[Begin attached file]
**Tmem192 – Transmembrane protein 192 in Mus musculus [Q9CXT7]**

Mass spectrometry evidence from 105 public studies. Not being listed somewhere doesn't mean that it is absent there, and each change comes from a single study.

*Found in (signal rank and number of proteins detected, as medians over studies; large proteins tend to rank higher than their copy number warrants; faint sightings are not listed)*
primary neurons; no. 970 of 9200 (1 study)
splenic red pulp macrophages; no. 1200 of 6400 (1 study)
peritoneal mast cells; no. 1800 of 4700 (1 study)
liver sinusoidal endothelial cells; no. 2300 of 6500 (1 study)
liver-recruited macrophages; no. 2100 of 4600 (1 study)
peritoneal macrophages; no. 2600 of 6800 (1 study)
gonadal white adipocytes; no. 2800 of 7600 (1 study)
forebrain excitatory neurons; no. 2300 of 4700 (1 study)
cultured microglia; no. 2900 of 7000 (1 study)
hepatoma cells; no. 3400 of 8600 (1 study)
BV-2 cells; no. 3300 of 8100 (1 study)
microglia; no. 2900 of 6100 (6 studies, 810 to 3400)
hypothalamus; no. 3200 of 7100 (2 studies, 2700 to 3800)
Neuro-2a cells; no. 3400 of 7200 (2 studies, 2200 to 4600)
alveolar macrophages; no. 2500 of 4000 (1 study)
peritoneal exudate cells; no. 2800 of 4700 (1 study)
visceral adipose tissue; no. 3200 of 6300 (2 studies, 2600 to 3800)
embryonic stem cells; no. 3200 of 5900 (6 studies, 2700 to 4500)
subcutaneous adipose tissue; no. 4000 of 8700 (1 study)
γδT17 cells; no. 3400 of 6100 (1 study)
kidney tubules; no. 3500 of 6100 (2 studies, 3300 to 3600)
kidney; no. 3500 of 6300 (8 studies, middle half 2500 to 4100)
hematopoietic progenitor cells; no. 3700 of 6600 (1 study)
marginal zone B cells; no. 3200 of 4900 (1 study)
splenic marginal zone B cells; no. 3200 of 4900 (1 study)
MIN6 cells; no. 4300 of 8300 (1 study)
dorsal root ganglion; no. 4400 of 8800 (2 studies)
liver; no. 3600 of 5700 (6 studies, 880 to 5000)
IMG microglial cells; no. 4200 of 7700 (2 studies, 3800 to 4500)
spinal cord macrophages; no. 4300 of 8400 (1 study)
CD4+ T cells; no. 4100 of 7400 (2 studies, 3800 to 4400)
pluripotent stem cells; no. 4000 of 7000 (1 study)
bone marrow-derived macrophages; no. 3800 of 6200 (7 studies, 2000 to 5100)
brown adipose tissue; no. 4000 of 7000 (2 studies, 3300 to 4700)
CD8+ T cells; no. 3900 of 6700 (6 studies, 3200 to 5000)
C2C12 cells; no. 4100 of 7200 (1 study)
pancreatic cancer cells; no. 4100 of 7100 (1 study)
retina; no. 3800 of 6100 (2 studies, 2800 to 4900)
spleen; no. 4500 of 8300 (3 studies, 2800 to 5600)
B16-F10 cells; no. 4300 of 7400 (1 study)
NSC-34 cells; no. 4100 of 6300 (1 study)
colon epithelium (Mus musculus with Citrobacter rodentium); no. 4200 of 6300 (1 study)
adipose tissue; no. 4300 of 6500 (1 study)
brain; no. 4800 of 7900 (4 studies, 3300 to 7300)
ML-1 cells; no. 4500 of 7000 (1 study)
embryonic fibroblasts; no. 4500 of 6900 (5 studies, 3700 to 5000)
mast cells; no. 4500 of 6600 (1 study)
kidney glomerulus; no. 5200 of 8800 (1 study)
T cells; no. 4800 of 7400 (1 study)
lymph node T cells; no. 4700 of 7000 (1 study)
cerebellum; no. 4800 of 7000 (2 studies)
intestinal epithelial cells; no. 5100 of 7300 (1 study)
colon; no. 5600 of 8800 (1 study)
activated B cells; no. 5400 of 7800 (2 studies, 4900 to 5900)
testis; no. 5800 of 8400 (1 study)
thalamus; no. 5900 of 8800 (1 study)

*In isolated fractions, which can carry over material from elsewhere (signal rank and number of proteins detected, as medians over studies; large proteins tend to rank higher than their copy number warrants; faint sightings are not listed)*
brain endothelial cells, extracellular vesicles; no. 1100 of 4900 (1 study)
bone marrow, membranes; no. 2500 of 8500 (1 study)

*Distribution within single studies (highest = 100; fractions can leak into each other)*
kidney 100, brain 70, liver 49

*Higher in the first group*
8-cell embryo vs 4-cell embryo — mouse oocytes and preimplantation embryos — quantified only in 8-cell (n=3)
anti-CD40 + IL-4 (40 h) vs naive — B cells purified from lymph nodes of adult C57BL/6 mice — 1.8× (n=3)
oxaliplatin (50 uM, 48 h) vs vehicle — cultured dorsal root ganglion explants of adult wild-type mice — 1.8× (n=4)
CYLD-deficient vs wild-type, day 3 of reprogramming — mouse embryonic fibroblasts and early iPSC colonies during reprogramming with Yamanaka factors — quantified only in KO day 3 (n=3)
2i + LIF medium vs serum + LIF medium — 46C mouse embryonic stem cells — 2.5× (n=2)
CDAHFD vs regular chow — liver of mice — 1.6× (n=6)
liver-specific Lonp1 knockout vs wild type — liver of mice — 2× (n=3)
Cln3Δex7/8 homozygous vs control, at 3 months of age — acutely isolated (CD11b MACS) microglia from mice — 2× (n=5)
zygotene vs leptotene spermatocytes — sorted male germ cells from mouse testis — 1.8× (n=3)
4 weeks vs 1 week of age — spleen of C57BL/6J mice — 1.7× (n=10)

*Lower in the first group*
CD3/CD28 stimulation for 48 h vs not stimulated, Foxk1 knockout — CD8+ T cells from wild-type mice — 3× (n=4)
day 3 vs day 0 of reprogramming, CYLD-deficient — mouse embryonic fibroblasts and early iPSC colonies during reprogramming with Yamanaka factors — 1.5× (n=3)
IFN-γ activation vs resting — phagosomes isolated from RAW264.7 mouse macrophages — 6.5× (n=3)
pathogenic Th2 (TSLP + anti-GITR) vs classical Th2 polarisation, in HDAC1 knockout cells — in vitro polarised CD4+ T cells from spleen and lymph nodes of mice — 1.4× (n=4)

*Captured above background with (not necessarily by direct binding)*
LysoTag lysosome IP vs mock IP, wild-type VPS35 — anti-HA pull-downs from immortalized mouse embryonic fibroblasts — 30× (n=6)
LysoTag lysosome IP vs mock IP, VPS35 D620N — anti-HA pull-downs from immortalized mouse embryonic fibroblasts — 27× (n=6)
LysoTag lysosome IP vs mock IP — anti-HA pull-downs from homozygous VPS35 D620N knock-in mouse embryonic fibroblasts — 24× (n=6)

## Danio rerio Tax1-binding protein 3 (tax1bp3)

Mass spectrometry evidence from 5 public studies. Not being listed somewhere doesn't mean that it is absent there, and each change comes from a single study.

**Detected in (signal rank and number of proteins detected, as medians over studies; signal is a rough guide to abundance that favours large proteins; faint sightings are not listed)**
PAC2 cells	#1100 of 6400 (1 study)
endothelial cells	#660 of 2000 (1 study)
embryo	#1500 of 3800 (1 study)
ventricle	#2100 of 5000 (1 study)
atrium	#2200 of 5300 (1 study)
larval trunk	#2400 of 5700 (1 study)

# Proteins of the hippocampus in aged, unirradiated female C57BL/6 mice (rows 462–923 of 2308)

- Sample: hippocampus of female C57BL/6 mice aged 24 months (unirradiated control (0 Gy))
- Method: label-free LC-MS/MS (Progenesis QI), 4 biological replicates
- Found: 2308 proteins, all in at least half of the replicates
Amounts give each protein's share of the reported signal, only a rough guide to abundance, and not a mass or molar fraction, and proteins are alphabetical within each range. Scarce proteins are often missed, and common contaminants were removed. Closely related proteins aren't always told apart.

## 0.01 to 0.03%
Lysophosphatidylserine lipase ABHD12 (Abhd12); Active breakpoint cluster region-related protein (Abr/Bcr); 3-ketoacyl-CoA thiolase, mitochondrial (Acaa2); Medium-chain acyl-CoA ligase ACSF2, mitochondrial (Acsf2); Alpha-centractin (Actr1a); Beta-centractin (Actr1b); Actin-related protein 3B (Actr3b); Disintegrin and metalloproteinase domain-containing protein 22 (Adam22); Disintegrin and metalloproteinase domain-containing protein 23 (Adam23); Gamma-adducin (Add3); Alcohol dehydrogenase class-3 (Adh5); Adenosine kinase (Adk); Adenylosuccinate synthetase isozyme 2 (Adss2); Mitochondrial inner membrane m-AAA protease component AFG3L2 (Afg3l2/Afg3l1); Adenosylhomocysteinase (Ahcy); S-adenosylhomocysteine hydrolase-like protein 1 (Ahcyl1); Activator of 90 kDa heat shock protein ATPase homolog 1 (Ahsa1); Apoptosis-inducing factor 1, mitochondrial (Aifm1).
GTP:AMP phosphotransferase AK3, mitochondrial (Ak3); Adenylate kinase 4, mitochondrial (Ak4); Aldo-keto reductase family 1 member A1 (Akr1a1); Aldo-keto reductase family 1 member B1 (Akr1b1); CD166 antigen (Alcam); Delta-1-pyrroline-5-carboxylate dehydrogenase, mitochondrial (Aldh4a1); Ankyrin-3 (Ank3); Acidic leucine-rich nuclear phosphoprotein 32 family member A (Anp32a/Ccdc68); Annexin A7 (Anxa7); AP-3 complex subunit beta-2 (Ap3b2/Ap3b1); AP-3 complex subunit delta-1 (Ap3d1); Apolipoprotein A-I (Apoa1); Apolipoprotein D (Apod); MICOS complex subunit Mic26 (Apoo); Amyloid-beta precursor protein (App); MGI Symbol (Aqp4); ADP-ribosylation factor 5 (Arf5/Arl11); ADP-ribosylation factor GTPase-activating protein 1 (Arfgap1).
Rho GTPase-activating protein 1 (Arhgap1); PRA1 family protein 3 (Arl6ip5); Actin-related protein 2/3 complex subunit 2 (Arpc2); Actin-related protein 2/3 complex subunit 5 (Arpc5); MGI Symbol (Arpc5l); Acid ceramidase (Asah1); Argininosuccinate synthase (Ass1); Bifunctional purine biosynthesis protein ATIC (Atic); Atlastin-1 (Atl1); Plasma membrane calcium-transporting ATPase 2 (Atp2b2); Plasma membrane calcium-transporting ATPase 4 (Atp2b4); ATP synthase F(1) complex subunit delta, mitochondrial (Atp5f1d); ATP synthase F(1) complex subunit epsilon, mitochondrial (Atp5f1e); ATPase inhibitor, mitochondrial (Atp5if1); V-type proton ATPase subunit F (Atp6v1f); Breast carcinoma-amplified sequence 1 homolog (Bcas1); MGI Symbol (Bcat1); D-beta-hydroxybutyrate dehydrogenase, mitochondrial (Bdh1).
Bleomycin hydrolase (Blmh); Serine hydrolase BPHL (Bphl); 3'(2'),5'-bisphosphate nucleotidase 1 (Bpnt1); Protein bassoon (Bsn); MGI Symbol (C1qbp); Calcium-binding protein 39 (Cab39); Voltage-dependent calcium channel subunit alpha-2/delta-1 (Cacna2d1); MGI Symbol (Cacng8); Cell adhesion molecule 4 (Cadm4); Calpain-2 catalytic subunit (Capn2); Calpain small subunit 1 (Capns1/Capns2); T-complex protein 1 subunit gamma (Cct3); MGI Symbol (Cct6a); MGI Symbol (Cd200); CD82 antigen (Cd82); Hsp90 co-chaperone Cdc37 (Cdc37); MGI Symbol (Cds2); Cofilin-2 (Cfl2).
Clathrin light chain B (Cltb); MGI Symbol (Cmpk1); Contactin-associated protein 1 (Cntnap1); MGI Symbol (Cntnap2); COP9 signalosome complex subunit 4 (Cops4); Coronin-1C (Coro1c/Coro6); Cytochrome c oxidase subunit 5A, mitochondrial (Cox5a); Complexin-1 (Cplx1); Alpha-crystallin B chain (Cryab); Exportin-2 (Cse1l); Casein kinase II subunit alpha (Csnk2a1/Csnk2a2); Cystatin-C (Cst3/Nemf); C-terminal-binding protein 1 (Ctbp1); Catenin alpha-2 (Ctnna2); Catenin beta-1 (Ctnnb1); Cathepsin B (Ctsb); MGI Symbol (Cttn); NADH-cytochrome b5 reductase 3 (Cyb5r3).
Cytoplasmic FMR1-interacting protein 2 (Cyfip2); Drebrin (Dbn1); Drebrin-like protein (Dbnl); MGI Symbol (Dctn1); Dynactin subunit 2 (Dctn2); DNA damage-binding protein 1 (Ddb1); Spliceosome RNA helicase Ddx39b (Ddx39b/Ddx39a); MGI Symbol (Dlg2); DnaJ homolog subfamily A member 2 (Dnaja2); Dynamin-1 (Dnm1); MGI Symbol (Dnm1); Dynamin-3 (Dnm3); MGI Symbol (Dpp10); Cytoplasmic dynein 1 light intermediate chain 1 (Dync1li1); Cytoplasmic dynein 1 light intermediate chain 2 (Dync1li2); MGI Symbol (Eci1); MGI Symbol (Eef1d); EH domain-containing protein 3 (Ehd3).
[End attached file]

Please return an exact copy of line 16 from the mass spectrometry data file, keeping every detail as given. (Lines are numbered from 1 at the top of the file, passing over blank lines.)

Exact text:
hypothalamus; no. 3200 of 7100 (2 studies, 2700 to 3800)